What is the mist really? I don’t know. Maybe it’s death, or the hand of fate. Maybe it’s a demon thingy leading him into a deadly time and place. That’s what I think that it’s like a living thing feeding on people, eating them till they die, if not from illness then by attracting bad luck like an accident.
Why can I see it and no one else? I don’t know. Go ahead. Call me crazy, enough other people have. I’m used to it.
After the neighbor, no one else I really knew died for a while.
I saw the mist a couple times on strangers. Volunteered in a nursing home, a community service project for school, and saw it there. I failed that project because the mist hung over that whole place not just a few people. It was stifling, suffocating me in a few minutes and I had to run away. Boy was mom mad. She gave me a long lecture about compassion, and caring for people who need it.
When I was fourteen, I had a very good friend named Jimmy. I saw the mist on him and I tried to save him. The mist wrapped around his neck. It was yellow, a thick rope of grey yellow, just around his neck. It was very different from anything I’d seen up to that point. I told him to go to the doctor. He did and the doctor checked him out thoroughly and he didn’t find wrong with him. I watched Jimmy like a hawk, carefully, so he wouldn’t have an accident. He died anyway, if you can call it dying. He tried to hang himself, but his sister found him. They tried to revive him. He was in a coma for a long time.
Guess that’s why it was just around his neck.
I tried a couple other times to save people. Strangers, friends, but they just called me crazy. Then, when I predicted the death of a guy at school they all avoided me, called me a jinx, a witch, and blamed me for his death so I stopped going to school.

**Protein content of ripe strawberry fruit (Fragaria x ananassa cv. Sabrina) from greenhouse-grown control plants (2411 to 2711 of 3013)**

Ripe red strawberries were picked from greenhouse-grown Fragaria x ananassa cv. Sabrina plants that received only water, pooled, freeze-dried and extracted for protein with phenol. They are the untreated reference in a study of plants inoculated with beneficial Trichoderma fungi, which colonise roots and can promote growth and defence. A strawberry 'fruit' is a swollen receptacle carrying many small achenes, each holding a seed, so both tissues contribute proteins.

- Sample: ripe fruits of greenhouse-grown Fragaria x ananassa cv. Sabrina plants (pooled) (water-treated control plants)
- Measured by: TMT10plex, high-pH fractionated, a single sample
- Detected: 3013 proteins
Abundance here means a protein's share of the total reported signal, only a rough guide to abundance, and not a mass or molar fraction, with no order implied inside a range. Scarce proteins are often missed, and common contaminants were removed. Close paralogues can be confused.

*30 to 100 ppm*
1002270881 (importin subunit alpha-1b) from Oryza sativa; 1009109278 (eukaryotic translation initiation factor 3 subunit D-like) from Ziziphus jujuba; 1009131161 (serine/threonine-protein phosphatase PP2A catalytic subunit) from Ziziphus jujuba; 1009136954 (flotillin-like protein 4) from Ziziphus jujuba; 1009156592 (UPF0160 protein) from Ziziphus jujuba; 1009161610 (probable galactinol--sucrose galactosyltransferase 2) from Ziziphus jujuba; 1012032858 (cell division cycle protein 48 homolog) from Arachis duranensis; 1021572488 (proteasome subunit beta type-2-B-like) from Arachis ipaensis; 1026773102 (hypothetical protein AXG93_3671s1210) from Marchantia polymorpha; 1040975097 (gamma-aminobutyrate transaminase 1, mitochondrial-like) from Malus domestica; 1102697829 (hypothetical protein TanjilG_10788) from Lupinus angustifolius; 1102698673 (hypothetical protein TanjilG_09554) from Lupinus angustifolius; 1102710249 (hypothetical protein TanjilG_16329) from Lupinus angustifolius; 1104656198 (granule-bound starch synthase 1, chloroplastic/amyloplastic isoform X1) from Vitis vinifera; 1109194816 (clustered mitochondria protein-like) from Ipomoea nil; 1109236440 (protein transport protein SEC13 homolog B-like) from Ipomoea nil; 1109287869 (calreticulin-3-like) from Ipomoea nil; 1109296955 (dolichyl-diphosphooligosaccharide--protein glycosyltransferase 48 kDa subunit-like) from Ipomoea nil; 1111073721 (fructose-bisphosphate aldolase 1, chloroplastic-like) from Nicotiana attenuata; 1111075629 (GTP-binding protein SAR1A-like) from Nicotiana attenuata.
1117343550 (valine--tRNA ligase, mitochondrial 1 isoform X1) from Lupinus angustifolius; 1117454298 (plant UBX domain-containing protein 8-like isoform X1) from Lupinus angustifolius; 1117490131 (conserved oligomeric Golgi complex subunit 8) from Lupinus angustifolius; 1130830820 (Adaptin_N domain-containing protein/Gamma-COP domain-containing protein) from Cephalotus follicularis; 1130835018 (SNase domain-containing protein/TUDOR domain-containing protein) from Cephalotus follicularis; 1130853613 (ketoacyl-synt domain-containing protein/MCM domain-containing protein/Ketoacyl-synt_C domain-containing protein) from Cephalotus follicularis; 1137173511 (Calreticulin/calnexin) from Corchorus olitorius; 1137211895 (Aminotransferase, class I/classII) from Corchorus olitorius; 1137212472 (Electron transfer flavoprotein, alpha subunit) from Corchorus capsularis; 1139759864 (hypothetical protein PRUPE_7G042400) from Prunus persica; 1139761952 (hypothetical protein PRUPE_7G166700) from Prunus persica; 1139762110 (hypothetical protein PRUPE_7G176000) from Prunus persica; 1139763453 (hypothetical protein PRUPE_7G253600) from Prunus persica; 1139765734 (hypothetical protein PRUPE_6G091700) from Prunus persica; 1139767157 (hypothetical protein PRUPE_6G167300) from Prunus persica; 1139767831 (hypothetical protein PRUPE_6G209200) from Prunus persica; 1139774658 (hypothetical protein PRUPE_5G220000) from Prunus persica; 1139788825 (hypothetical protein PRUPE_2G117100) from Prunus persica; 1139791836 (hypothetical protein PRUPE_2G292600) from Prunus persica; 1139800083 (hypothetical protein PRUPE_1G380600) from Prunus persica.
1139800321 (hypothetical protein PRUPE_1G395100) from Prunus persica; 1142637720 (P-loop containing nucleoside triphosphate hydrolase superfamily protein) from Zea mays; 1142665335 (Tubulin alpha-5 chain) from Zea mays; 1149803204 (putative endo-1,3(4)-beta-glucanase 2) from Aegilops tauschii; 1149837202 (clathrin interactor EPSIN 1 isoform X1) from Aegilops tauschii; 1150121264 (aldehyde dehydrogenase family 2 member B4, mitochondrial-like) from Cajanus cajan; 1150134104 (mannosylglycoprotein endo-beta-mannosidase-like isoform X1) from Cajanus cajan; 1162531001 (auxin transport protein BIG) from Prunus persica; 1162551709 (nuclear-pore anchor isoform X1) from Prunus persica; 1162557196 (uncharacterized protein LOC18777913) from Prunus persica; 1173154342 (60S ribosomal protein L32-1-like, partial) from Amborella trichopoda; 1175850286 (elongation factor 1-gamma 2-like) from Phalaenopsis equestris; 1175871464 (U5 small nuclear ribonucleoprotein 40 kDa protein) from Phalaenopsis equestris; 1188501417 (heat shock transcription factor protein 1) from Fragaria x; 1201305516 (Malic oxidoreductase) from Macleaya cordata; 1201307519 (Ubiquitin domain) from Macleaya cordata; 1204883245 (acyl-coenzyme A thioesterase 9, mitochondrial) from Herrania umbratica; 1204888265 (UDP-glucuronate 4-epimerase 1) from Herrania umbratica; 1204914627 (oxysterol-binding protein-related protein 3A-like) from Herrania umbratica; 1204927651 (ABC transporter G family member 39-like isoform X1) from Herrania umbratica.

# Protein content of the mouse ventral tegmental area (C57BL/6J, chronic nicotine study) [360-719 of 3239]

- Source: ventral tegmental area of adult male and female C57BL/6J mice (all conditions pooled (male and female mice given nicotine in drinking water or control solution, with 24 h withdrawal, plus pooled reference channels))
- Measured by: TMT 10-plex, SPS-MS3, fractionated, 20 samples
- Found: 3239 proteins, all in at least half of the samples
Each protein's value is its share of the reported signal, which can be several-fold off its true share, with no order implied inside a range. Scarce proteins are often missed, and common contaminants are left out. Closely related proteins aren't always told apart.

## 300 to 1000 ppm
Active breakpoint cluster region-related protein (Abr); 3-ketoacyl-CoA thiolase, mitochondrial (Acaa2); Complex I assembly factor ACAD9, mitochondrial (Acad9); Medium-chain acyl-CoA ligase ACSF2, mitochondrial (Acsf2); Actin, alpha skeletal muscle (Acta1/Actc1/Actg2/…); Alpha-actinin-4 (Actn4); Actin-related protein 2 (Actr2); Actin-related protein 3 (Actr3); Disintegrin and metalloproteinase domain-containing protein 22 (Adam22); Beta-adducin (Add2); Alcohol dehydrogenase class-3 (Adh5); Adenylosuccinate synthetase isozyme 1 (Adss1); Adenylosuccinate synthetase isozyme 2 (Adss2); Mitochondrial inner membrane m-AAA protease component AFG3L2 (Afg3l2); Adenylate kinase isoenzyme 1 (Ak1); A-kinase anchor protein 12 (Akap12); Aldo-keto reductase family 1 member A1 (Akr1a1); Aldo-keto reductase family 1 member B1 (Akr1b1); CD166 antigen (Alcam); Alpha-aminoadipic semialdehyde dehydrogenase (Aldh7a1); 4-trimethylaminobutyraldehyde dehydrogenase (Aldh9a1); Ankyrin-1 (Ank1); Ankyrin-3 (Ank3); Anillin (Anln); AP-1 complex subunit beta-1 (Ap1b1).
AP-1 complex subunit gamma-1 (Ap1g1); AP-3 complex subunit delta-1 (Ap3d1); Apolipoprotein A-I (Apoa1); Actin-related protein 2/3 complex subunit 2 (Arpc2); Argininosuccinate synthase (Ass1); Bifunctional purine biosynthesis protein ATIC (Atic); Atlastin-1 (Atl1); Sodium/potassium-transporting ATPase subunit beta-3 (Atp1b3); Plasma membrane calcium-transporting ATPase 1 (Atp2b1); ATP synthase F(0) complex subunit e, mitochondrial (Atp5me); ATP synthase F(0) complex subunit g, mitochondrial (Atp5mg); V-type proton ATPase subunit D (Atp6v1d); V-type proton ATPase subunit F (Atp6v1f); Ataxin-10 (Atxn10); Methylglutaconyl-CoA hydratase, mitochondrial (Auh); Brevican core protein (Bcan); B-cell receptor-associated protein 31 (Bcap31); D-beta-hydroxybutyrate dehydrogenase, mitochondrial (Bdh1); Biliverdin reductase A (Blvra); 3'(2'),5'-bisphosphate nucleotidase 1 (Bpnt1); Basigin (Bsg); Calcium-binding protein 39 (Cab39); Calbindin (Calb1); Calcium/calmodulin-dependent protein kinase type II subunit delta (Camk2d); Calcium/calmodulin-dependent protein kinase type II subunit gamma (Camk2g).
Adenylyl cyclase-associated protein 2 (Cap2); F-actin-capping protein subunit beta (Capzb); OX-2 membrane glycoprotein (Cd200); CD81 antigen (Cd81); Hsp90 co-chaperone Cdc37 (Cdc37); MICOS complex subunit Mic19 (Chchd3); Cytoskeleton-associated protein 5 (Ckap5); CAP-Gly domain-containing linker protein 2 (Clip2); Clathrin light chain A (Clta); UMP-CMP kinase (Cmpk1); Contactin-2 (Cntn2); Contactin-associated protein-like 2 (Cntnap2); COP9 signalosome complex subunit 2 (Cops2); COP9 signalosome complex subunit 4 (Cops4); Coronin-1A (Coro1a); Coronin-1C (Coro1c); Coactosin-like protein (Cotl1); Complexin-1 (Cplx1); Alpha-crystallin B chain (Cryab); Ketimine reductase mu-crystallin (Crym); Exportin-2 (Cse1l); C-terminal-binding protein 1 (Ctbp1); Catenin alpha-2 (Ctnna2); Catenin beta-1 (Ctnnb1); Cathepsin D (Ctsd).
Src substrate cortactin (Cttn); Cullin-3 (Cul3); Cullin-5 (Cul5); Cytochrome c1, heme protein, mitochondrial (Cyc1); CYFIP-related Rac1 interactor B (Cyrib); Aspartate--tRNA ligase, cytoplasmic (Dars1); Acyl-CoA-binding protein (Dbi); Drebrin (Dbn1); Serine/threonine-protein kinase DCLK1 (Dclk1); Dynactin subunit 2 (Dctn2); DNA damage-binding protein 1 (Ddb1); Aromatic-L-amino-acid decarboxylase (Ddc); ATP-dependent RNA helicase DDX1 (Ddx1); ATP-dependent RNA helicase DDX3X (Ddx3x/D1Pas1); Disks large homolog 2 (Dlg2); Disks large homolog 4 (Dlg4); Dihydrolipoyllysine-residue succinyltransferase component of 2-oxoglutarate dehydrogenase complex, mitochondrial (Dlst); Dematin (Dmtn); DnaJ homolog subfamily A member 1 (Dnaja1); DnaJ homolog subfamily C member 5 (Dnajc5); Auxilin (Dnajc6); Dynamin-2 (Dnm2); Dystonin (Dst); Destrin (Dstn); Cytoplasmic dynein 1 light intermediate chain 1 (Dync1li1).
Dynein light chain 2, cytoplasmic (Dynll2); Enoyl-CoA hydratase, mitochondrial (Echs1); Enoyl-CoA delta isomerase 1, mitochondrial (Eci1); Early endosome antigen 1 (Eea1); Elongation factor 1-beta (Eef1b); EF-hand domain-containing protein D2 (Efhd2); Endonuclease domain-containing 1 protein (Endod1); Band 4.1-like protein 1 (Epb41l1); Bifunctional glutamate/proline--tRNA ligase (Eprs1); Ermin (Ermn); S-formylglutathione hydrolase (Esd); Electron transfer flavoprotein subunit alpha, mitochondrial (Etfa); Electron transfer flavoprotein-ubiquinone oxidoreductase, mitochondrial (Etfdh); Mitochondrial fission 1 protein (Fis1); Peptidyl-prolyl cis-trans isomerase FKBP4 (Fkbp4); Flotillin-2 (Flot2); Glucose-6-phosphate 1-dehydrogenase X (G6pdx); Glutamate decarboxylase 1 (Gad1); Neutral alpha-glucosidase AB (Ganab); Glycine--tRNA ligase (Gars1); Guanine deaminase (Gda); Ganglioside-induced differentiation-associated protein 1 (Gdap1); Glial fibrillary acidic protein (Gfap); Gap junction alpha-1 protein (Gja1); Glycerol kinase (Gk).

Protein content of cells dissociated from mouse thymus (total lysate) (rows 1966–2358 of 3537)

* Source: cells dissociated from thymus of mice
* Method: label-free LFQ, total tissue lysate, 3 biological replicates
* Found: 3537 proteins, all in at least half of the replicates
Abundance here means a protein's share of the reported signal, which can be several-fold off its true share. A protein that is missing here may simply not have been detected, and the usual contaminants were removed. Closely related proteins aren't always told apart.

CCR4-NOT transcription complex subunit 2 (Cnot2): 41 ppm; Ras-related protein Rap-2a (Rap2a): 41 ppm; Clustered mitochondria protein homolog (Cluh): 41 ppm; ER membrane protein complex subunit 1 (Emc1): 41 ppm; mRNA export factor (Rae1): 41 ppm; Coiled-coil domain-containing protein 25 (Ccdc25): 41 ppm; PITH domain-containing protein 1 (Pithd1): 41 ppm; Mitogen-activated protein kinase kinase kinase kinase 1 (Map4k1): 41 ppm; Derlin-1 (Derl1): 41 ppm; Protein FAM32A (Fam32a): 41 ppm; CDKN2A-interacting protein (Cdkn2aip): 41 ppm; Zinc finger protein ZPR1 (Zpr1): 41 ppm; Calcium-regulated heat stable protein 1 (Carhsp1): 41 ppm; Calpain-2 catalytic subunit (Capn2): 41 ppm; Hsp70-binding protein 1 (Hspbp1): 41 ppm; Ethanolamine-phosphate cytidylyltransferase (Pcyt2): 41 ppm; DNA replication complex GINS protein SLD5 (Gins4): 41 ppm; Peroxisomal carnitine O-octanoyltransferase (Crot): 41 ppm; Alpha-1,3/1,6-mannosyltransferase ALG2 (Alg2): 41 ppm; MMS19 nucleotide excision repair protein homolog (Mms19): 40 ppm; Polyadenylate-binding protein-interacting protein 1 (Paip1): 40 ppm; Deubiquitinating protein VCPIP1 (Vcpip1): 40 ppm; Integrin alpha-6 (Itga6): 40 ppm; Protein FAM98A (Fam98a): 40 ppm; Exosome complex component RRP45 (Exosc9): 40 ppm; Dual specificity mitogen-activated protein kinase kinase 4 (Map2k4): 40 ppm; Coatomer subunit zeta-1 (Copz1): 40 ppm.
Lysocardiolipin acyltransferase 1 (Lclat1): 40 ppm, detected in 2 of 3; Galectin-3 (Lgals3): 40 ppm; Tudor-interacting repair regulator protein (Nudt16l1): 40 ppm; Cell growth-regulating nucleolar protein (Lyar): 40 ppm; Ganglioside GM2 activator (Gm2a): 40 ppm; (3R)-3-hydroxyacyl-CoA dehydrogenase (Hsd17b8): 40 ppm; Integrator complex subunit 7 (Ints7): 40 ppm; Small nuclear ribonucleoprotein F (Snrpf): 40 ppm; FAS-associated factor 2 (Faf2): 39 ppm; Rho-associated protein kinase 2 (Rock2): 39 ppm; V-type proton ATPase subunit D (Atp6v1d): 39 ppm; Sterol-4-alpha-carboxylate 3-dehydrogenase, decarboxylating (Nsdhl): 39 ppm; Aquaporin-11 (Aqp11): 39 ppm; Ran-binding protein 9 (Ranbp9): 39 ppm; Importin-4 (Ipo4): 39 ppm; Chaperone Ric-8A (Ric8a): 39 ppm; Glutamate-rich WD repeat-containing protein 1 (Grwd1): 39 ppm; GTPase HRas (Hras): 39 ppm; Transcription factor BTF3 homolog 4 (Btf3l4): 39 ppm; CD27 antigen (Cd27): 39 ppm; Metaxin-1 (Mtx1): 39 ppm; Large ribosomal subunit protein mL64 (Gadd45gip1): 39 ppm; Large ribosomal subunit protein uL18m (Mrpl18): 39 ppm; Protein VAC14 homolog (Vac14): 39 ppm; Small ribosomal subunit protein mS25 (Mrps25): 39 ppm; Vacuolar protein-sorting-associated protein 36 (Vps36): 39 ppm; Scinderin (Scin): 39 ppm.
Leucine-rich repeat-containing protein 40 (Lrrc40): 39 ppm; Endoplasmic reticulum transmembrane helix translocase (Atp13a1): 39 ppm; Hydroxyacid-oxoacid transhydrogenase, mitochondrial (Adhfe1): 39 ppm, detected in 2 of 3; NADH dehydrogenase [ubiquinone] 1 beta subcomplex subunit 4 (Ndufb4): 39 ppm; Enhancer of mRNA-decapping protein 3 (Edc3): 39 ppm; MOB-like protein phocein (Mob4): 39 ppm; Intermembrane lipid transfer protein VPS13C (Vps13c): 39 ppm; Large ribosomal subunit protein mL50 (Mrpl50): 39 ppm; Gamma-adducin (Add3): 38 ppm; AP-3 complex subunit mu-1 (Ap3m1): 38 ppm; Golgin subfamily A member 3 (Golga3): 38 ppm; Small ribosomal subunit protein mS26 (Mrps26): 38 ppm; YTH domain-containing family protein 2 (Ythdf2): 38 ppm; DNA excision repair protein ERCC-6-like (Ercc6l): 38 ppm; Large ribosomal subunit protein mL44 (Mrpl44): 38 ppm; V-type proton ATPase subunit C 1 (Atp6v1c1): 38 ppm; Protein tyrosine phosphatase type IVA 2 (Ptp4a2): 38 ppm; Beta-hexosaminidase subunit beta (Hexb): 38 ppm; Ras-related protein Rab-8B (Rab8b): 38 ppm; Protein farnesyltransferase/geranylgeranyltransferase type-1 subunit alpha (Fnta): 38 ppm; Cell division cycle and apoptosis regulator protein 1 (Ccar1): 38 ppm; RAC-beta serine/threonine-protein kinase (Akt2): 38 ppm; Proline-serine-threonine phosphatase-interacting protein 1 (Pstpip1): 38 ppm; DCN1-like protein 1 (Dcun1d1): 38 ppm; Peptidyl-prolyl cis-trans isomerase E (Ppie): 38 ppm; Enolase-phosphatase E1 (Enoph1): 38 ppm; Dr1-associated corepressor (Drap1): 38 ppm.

My parents sent me to a psychologist. He said I was schizoid, and paranoid and gave me medicine that really messed with my head, but I didn’t stop seeing the mist. I’d learned my lesson though, don’t tell anyone.
It won’t be long now. See how he’s clutching his chest? He must be having a heart attack.
He’s going across the street to the sandwich shop. Too bad, they have great Reuben. He won’t be eating one today.
The clerks talking to him. Now she’s calling an ambulance. He’ll be dead by the time it gets here. The mist is already fading. It’s like he’s dead but doesn’t know it yet.
Let’s go in.
No? Why not?
Why did I tell you all of this?
Maybe I needed to talk to someone, or maybe I’m just a nasty person who likes to torment people, or maybe I’m still trying to save someone. You see, the reason I’m telling you this is you are wrapped in the mist. Would you like to know when and how you are going to die?
AUTHOR BIO: E. M. Sole lives in Nebraska, and has been published in The Lorelei Signal and Rose & Thorn Journal.
ILLUSTRATOR BIO: Eleanor Leonne Bennett is a 16 year old internationally award winning artist. Her photography has been published in the Telegraph , The Guardian, BBC News Website and on the cover of books and magazines in the United states and Canada. See more of her photography at www.eleanorleonnebennett.zenfolio.com